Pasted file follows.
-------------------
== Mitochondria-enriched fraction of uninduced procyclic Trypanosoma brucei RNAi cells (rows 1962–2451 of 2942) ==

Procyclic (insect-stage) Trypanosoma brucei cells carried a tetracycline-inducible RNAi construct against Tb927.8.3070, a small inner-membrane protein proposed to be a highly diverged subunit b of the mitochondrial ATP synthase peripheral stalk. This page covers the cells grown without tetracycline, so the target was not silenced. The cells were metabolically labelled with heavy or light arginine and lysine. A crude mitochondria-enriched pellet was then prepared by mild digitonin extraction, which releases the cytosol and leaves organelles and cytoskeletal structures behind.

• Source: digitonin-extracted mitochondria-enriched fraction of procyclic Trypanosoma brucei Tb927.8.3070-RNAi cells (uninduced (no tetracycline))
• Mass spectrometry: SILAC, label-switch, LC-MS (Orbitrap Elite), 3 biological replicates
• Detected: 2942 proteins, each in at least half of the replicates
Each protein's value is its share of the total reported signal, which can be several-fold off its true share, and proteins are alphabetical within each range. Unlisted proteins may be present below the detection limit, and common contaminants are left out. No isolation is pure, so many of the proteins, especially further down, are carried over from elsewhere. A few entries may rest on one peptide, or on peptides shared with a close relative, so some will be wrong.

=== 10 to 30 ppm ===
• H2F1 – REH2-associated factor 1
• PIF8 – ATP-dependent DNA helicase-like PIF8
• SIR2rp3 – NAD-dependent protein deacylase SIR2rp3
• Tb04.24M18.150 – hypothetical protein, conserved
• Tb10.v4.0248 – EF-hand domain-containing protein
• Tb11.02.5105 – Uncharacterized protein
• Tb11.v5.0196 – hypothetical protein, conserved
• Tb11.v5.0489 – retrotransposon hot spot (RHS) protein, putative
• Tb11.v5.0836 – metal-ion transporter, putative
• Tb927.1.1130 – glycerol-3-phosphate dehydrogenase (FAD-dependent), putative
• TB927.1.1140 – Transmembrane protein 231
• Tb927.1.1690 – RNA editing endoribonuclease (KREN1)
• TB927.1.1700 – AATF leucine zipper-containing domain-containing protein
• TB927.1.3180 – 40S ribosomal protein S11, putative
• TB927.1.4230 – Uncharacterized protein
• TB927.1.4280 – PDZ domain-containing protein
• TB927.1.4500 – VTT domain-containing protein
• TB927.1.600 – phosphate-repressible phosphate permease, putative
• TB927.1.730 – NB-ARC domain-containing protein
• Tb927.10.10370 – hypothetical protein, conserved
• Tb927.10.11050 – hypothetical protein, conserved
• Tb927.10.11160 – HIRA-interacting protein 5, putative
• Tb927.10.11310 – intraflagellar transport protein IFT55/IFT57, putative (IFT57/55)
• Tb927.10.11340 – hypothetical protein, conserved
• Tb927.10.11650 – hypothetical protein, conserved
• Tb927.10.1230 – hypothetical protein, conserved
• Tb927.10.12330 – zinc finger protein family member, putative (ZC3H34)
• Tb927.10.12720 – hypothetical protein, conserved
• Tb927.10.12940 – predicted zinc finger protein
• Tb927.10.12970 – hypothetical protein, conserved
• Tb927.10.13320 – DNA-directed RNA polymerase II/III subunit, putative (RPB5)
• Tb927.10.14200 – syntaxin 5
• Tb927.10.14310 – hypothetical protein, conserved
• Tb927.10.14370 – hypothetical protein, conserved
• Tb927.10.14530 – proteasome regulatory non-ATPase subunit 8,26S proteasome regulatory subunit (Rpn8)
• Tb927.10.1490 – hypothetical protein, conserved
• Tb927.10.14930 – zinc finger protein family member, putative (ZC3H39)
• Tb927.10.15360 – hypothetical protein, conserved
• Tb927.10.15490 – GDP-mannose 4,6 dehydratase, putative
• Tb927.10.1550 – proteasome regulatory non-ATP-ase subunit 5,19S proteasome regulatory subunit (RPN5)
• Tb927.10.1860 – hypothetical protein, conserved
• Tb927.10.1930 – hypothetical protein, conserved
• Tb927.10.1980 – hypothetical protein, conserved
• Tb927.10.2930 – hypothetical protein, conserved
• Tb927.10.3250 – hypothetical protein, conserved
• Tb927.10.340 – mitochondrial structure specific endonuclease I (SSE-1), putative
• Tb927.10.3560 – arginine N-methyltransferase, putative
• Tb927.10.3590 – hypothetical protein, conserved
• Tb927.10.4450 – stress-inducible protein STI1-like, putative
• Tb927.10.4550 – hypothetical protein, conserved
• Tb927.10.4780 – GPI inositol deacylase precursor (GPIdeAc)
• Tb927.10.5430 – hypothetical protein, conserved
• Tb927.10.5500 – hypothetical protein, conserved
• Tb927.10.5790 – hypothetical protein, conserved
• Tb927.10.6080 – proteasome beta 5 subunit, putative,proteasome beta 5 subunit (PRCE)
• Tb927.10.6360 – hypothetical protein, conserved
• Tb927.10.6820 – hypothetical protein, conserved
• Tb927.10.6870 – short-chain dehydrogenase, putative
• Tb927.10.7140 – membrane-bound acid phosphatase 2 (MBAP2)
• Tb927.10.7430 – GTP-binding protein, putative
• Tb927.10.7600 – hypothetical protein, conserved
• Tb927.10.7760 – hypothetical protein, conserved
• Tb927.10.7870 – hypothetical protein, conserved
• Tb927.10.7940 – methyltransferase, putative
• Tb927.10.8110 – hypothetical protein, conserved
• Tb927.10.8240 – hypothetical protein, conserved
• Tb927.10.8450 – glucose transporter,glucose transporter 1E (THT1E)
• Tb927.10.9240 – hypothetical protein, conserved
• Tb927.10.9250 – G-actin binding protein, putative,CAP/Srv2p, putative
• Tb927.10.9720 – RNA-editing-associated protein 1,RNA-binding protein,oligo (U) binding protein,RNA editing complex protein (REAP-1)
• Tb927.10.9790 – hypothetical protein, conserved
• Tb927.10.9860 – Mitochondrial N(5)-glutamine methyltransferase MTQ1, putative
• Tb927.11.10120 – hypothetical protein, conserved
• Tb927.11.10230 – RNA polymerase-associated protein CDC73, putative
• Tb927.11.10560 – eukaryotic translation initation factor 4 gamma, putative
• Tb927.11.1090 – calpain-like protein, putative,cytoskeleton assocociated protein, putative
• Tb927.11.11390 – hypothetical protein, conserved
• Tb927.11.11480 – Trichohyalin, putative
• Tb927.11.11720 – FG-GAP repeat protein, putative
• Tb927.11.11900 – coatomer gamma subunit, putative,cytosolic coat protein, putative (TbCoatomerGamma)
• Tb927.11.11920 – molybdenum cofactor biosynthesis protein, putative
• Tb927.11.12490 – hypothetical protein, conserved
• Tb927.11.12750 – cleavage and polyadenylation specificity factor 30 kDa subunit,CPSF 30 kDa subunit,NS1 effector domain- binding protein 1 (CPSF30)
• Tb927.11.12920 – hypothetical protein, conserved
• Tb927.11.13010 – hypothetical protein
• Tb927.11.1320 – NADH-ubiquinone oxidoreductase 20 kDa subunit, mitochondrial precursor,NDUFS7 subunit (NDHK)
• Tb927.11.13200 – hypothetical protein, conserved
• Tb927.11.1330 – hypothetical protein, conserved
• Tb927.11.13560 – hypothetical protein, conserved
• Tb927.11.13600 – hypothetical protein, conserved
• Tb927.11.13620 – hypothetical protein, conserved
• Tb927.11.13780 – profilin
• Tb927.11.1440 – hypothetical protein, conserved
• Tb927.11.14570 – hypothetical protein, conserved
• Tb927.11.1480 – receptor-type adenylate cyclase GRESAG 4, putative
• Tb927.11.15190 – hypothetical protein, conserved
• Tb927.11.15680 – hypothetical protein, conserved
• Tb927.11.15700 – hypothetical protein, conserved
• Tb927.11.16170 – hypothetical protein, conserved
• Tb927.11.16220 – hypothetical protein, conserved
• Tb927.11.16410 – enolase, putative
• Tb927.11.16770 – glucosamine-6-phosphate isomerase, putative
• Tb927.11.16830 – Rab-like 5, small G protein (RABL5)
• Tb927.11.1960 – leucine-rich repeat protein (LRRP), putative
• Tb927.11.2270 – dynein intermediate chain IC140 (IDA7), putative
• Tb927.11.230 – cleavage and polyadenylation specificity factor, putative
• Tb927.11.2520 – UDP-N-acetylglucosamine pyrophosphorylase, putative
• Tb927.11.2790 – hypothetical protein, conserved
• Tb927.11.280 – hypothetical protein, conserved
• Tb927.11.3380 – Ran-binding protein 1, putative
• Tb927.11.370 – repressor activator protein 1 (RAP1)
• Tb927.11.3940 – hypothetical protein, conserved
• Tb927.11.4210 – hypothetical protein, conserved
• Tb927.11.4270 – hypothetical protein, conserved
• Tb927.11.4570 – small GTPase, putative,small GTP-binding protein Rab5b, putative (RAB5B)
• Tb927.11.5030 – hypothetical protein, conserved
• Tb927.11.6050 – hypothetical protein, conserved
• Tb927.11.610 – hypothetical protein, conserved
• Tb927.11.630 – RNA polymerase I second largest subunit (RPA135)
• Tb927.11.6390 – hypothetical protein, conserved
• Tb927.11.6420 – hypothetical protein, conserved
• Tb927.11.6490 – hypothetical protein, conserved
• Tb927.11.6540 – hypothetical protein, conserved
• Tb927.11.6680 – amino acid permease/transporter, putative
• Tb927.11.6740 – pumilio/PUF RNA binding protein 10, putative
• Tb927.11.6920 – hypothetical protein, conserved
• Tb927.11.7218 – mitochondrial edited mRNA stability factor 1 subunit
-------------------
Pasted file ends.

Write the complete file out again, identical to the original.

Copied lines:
== Mitochondria-enriched fraction of uninduced procyclic Trypanosoma brucei RNAi cells (rows 1962–2451 of 2942) ==

Procyclic (insect-stage) Trypanosoma brucei cells carried a tetracycline-inducible RNAi construct against Tb927.8.3070, a small inner-membrane protein proposed to be a highly diverged subunit b of the mitochondrial ATP synthase peripheral stalk. This page covers the cells grown without tetracycline, so the target was not silenced. The cells were metabolically labelled with heavy or light arginine and lysine. A crude mitochondria-enriched pellet was then prepared by mild digitonin extraction, which releases the cytosol and leaves organelles and cytoskeletal structures behind.

• Source: digitonin-extracted mitochondria-enriched fraction of procyclic Trypanosoma brucei Tb927.8.3070-RNAi cells (uninduced (no tetracycline))
• Mass spectrometry: SILAC, label-switch, LC-MS (Orbitrap Elite), 3 biological replicates
• Detected: 2942 proteins, each in at least half of the replicates
Each protein's value is its share of the total reported signal, which can be several-fold off its true share, and proteins are alphabetical within each range. Unlisted proteins may be present below the detection limit, and common contaminants are left out. No isolation is pure, so many of the proteins, especially further down, are carried over from elsewhere. A few entries may rest on one peptide, or on peptides shared with a close relative, so some will be wrong.

=== 10 to 30 ppm ===
• H2F1 – REH2-associated factor 1
• PIF8 – ATP-dependent DNA helicase-like PIF8
• SIR2rp3 – NAD-dependent protein deacylase SIR2rp3
• Tb04.24M18.150 – hypothetical protein, conserved
• Tb10.v4.0248 – EF-hand domain-containing protein
• Tb11.02.5105 – Uncharacterized protein
• Tb11.v5.0196 – hypothetical protein, conserved
• Tb11.v5.0489 – retrotransposon hot spot (RHS) protein, putative
• Tb11.v5.0836 – metal-ion transporter, putative
• Tb927.1.1130 – glycerol-3-phosphate dehydrogenase (FAD-dependent), putative
• TB927.1.1140 – Transmembrane protein 231
• Tb927.1.1690 – RNA editing endoribonuclease (KREN1)
• TB927.1.1700 – AATF leucine zipper-containing domain-containing protein
• TB927.1.3180 – 40S ribosomal protein S11, putative
• TB927.1.4230 – Uncharacterized protein
• TB927.1.4280 – PDZ domain-containing protein
• TB927.1.4500 – VTT domain-containing protein
• TB927.1.600 – phosphate-repressible phosphate permease, putative
• TB927.1.730 – NB-ARC domain-containing protein
• Tb927.10.10370 – hypothetical protein, conserved
• Tb927.10.11050 – hypothetical protein, conserved
• Tb927.10.11160 – HIRA-interacting protein 5, putative
• Tb927.10.11310 – intraflagellar transport protein IFT55/IFT57, putative (IFT57/55)
• Tb927.10.11340 – hypothetical protein, conserved
• Tb927.10.11650 – hypothetical protein, conserved
• Tb927.10.1230 – hypothetical protein, conserved
• Tb927.10.12330 – zinc finger protein family member, putative (ZC3H34)
• Tb927.10.12720 – hypothetical protein, conserved
• Tb927.10.12940 – predicted zinc finger protein
• Tb927.10.12970 – hypothetical protein, conserved
• Tb927.10.13320 – DNA-directed RNA polymerase II/III subunit, putative (RPB5)
• Tb927.10.14200 – syntaxin 5
• Tb927.10.14310 – hypothetical protein, conserved
• Tb927.10.14370 – hypothetical protein, conserved
• Tb927.10.14530 – proteasome regulatory non-ATPase subunit 8,26S proteasome regulatory subunit (Rpn8)
• Tb927.10.1490 – hypothetical protein, conserved
• Tb927.10.14930 – zinc finger protein family member, putative (ZC3H39)
• Tb927.10.15360 – hypothetical protein, conserved
• Tb927.10.15490 – GDP-mannose 4,6 dehydratase, putative
• Tb927.10.1550 – proteasome regulatory non-ATP-ase subunit 5,19S proteasome regulatory subunit (RPN5)
• Tb927.10.1860 – hypothetical protein, conserved
• Tb927.10.1930 – hypothetical protein, conserved
• Tb927.10.1980 – hypothetical protein, conserved
• Tb927.10.2930 – hypothetical protein, conserved
• Tb927.10.3250 – hypothetical protein, conserved
• Tb927.10.340 – mitochondrial structure specific endonuclease I (SSE-1), putative
• Tb927.10.3560 – arginine N-methyltransferase, putative
• Tb927.10.3590 – hypothetical protein, conserved
• Tb927.10.4450 – stress-inducible protein STI1-like, putative
• Tb927.10.4550 – hypothetical protein, conserved
• Tb927.10.4780 – GPI inositol deacylase precursor (GPIdeAc)
• Tb927.10.5430 – hypothetical protein, conserved
• Tb927.10.5500 – hypothetical protein, conserved
• Tb927.10.5790 – hypothetical protein, conserved
• Tb927.10.6080 – proteasome beta 5 subunit, putative,proteasome beta 5 subunit (PRCE)
• Tb927.10.6360 – hypothetical protein, conserved
• Tb927.10.6820 – hypothetical protein, conserved
• Tb927.10.6870 – short-chain dehydrogenase, putative
• Tb927.10.7140 – membrane-bound acid phosphatase 2 (MBAP2)
• Tb927.10.7430 – GTP-binding protein, putative
• Tb927.10.7600 – hypothetical protein, conserved
• Tb927.10.7760 – hypothetical protein, conserved
• Tb927.10.7870 – hypothetical protein, conserved
• Tb927.10.7940 – methyltransferase, putative
• Tb927.10.8110 – hypothetical protein, conserved
• Tb927.10.8240 – hypothetical protein, conserved
• Tb927.10.8450 – glucose transporter,glucose transporter 1E (THT1E)
• Tb927.10.9240 – hypothetical protein, conserved
• Tb927.10.9250 – G-actin binding protein, putative,CAP/Srv2p, putative
• Tb927.10.9720 – RNA-editing-associated protein 1,RNA-binding protein,oligo (U) binding protein,RNA editing complex protein (REAP-1)
• Tb927.10.9790 – hypothetical protein, conserved
• Tb927.10.9860 – Mitochondrial N(5)-glutamine methyltransferase MTQ1, putative
• Tb927.11.10120 – hypothetical protein, conserved
• Tb927.11.10230 – RNA polymerase-associated protein CDC73, putative
• Tb927.11.10560 – eukaryotic translation initation factor 4 gamma, putative
• Tb927.11.1090 – calpain-like protein, putative,cytoskeleton assocociated protein, putative
• Tb927.11.11390 – hypothetical protein, conserved
• Tb927.11.11480 – Trichohyalin, putative
• Tb927.11.11720 – FG-GAP repeat protein, putative
• Tb927.11.11900 – coatomer gamma subunit, putative,cytosolic coat protein, putative (TbCoatomerGamma)
• Tb927.11.11920 – molybdenum cofactor biosynthesis protein, putative
• Tb927.11.12490 – hypothetical protein, conserved
• Tb927.11.12750 – cleavage and polyadenylation specificity factor 30 kDa subunit,CPSF 30 kDa subunit,NS1 effector domain- binding protein 1 (CPSF30)
• Tb927.11.12920 – hypothetical protein, conserved
• Tb927.11.13010 – hypothetical protein
• Tb927.11.1320 – NADH-ubiquinone oxidoreductase 20 kDa subunit, mitochondrial precursor,NDUFS7 subunit (NDHK)
• Tb927.11.13200 – hypothetical protein, conserved
• Tb927.11.1330 – hypothetical protein, conserved
• Tb927.11.13560 – hypothetical protein, conserved
• Tb927.11.13600 – hypothetical protein, conserved
• Tb927.11.13620 – hypothetical protein, conserved
• Tb927.11.13780 – profilin
• Tb927.11.1440 – hypothetical protein, conserved
• Tb927.11.14570 – hypothetical protein, conserved
• Tb927.11.1480 – receptor-type adenylate cyclase GRESAG 4, putative
• Tb927.11.15190 – hypothetical protein, conserved
• Tb927.11.15680 – hypothetical protein, conserved
• Tb927.11.15700 – hypothetical protein, conserved
• Tb927.11.16170 – hypothetical protein, conserved
• Tb927.11.16220 – hypothetical protein, conserved
• Tb927.11.16410 – enolase, putative
• Tb927.11.16770 – glucosamine-6-phosphate isomerase, putative
• Tb927.11.16830 – Rab-like 5, small G protein (RABL5)
• Tb927.11.1960 – leucine-rich repeat protein (LRRP), putative
• Tb927.11.2270 – dynein intermediate chain IC140 (IDA7), putative
• Tb927.11.230 – cleavage and polyadenylation specificity factor, putative
• Tb927.11.2520 – UDP-N-acetylglucosamine pyrophosphorylase, putative
• Tb927.11.2790 – hypothetical protein, conserved
• Tb927.11.280 – hypothetical protein, conserved
• Tb927.11.3380 – Ran-binding protein 1, putative
• Tb927.11.370 – repressor activator protein 1 (RAP1)
• Tb927.11.3940 – hypothetical protein, conserved
• Tb927.11.4210 – hypothetical protein, conserved
• Tb927.11.4270 – hypothetical protein, conserved
• Tb927.11.4570 – small GTPase, putative,small GTP-binding protein Rab5b, putative (RAB5B)
• Tb927.11.5030 – hypothetical protein, conserved
• Tb927.11.6050 – hypothetical protein, conserved
• Tb927.11.610 – hypothetical protein, conserved
• Tb927.11.630 – RNA polymerase I second largest subunit (RPA135)
• Tb927.11.6390 – hypothetical protein, conserved
• Tb927.11.6420 – hypothetical protein, conserved
• Tb927.11.6490 – hypothetical protein, conserved
• Tb927.11.6540 – hypothetical protein, conserved
• Tb927.11.6680 – amino acid permease/transporter, putative
• Tb927.11.6740 – pumilio/PUF RNA binding protein 10, putative
• Tb927.11.6920 – hypothetical protein, conserved
• Tb927.11.7218 – mitochondrial edited mRNA stability factor 1 subunit